top of page

The Tender Bar (2021)

JR’s (Tye Sheridan/Daniel Ranieri) father is a piece of trash. He’s been absent for most of JR’s life, and he’s altered the trajectory of the young man’s life in a number of ways. The Tender Bar depicts JR’s trek as he navigates his life. His relationship with his Uncle Charlie (Ben Affleck) is one of a kind, and their love for one another will propel JR–and their journey together is a bright spot in the ever-changing struggle of life.

The Tender Bar consists of a motley crew of intelligent, sarcastic, and effectively absurd characters that create a simplistically realistic verbal molestation. Their whit, nomenclature, and ability to manipulate language is so incredibly attractive, and the dialogue bleeds from the screen into the real world. The dialogue is perfectly constructed; it’s somehow both hyper realistic and honest, out of reach and accessible–and it appeals to everyone (everyone except for neanderthals that is). The Tender Bar is incredibly sophisticated but completely in tune with what the average consumer can access and understand. It’s real, visceral, and an accurate representation of life as we know it. Absorb it, appreciate it, and understand that through each of the intricacies of The Tender Bar you exist, running parallel to JR’s journey, keeping pace and understanding every single line of this magnificent film.

Every once in a while you come across a film that’s so good and so incredibly touching that you struggle with tears throughout its entirety–The Tender Bar is just that. If I wasn’t tearing up from one of the emotional relevancies, I was fighting back tears as a result of how good the film made me feel. Each and every moment was gripping, and it captures the beauty and the hardship of life in the most rudimentary way possible. Its ability to connect with the everyman is uncanny and a testament to the filmmakers and their abilities, and I think you’d be hard pressed to find a film written quite as well as The Tender Bar.

It just expresses the truth, nothing more, nothing less. The Tender Bar is a masterpiece in just about every way. Every once in a while I circle back to my belief that no film is perfect, and certain films beg me to question my own beliefs. When I get to this point, where a film forces me to question myself–to struggle with whether or not what I’m saying is true–I find myself treading a fine line, trying to determine if this film is really as good as I think, and if, somehow, among my portfolio of films, this may be one of the best films I’ve ever seen. I’ve juggled this thought for some time now, and The Tender Bar, directed by the world-famous George Clooney, truly is one of the best films I’ve ever seen. It’s emotionally relevant and rewarding, and it reminds viewers of all that not just cinema can be, but that life can be.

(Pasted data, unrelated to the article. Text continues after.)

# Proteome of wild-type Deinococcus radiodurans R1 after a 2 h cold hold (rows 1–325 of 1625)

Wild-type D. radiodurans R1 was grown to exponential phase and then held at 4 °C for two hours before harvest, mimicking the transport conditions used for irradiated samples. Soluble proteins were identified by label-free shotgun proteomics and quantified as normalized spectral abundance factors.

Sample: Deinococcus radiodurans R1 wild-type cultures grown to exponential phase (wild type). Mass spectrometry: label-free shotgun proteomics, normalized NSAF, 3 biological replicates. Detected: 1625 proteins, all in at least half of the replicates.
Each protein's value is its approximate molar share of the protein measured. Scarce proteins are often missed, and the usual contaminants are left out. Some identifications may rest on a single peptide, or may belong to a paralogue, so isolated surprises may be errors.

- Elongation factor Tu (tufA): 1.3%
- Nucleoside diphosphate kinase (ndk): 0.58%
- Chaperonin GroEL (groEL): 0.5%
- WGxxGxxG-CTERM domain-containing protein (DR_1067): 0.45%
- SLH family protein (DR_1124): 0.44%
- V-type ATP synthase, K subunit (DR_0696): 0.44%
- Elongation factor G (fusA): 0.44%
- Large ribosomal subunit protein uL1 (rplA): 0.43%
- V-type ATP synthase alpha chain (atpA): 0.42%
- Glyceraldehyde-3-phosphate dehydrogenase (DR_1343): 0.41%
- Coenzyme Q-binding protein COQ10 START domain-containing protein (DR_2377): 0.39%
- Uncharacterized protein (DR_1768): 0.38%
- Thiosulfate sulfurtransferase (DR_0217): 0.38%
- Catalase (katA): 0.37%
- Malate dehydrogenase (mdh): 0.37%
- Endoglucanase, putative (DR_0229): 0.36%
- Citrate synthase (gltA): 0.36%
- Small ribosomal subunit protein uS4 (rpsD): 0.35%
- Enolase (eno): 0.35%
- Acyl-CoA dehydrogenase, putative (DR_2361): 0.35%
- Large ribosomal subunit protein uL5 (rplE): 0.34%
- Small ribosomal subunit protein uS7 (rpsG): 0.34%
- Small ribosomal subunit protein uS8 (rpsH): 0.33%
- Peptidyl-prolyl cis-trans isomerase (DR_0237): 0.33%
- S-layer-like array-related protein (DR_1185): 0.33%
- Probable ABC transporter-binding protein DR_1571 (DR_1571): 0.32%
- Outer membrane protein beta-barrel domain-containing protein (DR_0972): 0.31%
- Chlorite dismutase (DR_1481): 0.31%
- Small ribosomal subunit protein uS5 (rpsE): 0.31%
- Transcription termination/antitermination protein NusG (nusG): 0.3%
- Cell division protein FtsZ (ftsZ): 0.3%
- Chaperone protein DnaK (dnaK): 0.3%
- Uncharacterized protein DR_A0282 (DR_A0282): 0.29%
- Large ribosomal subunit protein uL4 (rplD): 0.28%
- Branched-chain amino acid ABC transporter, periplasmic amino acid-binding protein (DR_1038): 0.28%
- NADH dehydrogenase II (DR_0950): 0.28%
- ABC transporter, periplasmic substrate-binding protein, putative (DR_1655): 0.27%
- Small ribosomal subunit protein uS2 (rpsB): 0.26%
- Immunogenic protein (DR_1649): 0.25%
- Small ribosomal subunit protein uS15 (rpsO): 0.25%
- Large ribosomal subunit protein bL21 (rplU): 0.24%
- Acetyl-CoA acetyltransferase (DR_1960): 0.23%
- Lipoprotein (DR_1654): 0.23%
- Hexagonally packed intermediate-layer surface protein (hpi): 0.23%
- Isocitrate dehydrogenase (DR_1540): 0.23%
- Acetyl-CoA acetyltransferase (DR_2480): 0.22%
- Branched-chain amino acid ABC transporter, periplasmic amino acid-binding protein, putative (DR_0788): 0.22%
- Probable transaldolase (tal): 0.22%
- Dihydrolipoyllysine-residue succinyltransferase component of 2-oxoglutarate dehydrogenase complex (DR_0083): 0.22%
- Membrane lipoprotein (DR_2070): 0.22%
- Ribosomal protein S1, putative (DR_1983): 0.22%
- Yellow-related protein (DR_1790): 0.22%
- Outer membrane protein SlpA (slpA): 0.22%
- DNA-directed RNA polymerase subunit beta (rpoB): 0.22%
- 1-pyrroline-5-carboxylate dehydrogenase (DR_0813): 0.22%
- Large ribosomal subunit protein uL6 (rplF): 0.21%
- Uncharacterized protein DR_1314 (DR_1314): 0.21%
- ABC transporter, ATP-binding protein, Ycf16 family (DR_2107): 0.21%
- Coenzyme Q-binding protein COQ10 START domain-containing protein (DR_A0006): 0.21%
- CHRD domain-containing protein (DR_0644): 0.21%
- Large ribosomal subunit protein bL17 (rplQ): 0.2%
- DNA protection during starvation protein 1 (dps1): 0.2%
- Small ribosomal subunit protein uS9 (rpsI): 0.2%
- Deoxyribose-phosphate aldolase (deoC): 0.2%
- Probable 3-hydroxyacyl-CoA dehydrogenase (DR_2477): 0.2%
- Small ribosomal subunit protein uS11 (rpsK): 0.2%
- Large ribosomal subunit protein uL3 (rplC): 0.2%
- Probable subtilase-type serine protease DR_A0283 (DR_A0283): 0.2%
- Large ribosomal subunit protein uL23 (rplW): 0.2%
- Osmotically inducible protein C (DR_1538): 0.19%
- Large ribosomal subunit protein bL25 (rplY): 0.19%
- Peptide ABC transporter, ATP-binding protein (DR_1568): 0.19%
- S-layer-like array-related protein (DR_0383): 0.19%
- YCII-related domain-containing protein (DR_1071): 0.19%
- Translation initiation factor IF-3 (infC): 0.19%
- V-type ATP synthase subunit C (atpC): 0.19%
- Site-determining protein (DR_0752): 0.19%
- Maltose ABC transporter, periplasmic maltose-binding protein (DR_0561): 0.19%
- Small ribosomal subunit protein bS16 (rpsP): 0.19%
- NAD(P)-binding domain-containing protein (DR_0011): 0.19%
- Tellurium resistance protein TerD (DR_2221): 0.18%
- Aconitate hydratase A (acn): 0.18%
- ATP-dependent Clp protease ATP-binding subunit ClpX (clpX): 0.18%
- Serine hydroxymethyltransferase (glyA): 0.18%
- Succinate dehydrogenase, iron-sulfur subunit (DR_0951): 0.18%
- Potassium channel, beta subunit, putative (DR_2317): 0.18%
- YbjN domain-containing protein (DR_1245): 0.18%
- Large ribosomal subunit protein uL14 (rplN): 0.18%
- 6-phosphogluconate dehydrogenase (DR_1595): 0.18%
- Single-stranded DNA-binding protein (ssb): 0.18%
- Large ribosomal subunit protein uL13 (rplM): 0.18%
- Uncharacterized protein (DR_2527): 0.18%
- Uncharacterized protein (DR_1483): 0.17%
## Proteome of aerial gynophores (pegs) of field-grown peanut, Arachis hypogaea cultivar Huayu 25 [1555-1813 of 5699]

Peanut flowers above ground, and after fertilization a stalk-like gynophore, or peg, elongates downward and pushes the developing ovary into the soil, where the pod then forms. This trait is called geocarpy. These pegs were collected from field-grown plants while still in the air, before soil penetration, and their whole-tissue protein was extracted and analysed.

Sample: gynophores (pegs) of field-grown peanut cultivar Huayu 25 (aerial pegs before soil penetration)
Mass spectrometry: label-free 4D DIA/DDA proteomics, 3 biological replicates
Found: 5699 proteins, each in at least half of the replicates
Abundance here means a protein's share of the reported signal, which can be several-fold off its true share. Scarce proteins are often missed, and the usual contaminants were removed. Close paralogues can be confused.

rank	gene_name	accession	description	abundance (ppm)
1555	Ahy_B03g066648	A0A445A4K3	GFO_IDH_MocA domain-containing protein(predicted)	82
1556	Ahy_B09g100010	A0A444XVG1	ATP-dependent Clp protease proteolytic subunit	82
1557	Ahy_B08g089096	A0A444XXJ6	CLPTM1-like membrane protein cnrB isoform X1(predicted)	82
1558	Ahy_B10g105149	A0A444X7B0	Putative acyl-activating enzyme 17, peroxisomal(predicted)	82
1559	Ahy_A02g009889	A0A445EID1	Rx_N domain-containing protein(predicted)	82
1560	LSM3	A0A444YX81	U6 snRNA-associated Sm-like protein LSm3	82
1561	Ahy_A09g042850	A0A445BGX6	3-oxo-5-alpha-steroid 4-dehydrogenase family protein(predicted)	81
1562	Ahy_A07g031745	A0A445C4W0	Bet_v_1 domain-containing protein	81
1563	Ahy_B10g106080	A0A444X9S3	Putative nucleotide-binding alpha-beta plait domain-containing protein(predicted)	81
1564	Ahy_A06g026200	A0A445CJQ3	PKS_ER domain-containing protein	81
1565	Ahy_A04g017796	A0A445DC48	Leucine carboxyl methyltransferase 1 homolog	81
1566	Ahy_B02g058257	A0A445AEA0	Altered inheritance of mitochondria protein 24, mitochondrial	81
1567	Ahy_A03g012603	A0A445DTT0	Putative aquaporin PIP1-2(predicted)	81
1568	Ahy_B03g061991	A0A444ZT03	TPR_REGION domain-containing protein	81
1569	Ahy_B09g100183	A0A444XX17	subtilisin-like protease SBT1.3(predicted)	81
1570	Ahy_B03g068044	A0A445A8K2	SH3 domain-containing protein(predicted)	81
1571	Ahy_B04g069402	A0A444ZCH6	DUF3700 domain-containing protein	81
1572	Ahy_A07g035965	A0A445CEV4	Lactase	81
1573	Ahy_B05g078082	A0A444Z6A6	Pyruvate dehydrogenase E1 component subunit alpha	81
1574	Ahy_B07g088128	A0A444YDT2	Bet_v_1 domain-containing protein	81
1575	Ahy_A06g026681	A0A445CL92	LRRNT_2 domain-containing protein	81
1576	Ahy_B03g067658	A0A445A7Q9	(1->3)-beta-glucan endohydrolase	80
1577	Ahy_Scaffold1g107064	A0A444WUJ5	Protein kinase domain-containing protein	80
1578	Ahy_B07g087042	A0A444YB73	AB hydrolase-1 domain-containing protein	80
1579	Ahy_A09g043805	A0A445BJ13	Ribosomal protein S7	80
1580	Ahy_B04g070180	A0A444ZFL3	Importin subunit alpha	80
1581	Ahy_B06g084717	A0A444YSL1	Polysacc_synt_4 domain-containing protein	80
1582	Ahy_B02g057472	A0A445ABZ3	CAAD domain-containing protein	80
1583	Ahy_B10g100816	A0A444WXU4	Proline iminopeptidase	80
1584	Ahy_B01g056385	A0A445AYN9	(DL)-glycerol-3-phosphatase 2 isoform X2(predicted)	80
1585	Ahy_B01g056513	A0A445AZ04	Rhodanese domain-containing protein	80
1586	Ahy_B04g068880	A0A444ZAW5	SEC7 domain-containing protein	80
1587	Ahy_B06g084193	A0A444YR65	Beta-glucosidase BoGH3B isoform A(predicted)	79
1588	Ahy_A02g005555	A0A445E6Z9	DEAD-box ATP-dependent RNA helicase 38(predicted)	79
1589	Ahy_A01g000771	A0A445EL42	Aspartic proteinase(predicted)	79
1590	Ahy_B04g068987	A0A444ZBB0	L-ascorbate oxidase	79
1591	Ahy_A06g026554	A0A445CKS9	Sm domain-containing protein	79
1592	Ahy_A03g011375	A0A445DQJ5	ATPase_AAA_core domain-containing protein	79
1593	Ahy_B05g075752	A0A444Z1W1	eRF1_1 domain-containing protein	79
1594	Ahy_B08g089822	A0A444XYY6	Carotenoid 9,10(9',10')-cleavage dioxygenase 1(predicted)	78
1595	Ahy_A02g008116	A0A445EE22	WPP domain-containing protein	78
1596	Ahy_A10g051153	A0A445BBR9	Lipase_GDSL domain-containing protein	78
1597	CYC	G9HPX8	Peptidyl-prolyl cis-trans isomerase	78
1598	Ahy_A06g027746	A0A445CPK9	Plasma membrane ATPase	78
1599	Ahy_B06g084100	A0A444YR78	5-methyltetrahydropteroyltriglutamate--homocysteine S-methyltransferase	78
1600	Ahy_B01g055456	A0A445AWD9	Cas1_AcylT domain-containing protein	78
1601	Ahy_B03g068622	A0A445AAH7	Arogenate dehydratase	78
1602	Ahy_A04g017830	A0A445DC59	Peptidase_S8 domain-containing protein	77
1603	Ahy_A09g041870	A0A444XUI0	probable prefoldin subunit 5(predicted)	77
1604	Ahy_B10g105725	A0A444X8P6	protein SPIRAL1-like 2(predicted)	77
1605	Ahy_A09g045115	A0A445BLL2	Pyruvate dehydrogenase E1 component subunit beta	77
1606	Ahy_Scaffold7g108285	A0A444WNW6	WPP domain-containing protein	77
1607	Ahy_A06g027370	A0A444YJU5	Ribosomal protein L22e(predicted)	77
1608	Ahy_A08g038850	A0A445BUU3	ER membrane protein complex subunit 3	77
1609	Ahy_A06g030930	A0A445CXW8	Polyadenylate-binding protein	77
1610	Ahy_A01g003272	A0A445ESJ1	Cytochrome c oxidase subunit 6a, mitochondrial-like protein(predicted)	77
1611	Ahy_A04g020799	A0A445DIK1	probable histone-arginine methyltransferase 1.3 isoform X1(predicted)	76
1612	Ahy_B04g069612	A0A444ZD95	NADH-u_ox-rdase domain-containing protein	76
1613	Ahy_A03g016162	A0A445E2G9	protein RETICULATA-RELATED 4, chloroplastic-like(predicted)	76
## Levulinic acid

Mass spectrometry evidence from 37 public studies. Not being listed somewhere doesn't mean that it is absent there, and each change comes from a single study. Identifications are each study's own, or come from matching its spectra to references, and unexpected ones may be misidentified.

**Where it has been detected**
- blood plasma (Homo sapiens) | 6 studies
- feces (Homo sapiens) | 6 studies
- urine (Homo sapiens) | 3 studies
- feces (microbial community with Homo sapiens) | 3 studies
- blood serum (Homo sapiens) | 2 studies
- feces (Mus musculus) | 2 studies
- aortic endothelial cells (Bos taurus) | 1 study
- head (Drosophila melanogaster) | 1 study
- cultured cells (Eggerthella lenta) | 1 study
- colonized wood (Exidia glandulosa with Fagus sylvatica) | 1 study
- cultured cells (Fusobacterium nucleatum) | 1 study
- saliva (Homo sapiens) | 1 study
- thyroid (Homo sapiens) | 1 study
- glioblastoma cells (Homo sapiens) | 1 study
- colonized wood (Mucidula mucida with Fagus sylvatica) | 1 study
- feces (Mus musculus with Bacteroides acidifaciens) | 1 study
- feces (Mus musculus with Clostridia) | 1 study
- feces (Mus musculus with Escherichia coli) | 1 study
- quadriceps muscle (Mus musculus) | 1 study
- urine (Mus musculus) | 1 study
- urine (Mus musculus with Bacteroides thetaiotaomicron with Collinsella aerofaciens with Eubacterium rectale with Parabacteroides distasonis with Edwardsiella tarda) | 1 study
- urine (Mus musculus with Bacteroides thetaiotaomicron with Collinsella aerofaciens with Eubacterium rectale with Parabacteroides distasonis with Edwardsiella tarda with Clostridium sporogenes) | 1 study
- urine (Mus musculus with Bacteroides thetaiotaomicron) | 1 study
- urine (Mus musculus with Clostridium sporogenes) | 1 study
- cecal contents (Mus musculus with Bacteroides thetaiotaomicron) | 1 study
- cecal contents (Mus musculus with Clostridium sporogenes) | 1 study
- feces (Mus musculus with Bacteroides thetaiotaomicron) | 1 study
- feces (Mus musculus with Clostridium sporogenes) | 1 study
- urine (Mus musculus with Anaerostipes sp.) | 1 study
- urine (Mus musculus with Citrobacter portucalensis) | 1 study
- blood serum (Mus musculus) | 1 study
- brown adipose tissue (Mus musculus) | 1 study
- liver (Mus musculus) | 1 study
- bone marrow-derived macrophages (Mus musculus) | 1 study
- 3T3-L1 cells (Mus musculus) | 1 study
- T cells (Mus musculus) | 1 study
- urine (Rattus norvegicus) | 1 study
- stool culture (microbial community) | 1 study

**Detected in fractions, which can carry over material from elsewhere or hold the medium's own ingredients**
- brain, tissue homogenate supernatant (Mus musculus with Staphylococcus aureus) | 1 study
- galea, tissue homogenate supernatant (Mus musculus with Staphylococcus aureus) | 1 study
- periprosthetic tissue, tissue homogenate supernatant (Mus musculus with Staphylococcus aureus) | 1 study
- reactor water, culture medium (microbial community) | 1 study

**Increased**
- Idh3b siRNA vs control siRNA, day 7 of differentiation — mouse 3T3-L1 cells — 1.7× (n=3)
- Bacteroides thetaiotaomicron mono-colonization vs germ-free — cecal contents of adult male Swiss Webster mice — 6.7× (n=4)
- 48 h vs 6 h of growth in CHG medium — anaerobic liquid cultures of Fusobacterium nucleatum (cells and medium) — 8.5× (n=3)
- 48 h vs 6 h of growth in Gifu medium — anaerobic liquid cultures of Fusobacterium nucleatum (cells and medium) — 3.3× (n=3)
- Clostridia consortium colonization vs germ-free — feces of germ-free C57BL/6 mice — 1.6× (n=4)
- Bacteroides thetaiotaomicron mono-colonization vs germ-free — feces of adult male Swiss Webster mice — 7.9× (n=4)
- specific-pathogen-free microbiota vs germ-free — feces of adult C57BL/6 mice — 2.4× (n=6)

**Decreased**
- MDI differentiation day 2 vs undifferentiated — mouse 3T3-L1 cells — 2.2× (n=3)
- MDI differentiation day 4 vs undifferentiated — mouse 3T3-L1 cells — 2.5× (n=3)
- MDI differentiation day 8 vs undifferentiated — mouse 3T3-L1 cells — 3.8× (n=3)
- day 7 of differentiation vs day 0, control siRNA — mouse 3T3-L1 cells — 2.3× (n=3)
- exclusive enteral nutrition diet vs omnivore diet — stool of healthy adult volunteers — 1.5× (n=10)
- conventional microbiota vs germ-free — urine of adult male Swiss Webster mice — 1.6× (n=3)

Affleck has always toed the line between average and greatness–I’m not sure there’s ever been middle ground for him. The Tender Bar is his best performance to date in his already illustrious career. He emanates vigor, passion, honesty, and genuine talent that allows everyone around him to be better and do better. Speaking of those around him, Sheridan has quietly made himself present in Hollywood over the course of the past decade in films such as X-Men: Apocalypse and Ready Player One, but this is, without a shadow of a doubt, his breakout role. The world has never seen him like this before, and he captivates viewers through every second of his screen time. The cast is rounded out by a series of other talented individuals that never relent emotionally, and they attract viewers from the opening moments.

You want to know what I hate about this film? It wasn’t nominated for any Academy Awards–not a single one. Affleck should have been nominated for Actor in a Leading Role, Sheridan for Actor in a Supporting Role, Writing (Adapted Screenplay), and, yes, Best Picture. There are some heavy hitters this year among Oscar nominees, but The Tender Bar may just sit high above the rest in a number of ways. I’m not interested in why the film didn’t receive any nominations, I’m simply pissed at the fact that it didn’t. It’s a travesty, but I digress.

Regardless of the nominations (or lack thereof) The Tender Bar is one of the best films of the year (2021). The film appeals to everyone, and it captures the truth of our existence. It’s articulately one of the best films that I’ve ever seen, its emotional relevance is top notch, and the acting is more than effective–it’s pristine. The Tender Bar has instantly landed itself among my favorite films of all time. This is cinema at its best–literally as close to perfect as humanly possible.

Directed by George Clooney.

Written by William Monahan & J.R. Moehringer.

Starring Ben Affleck, Tye Sheridan, Lily Rabe, Christopher Lloyd, Daniel Ranieri, etc.




bottom of page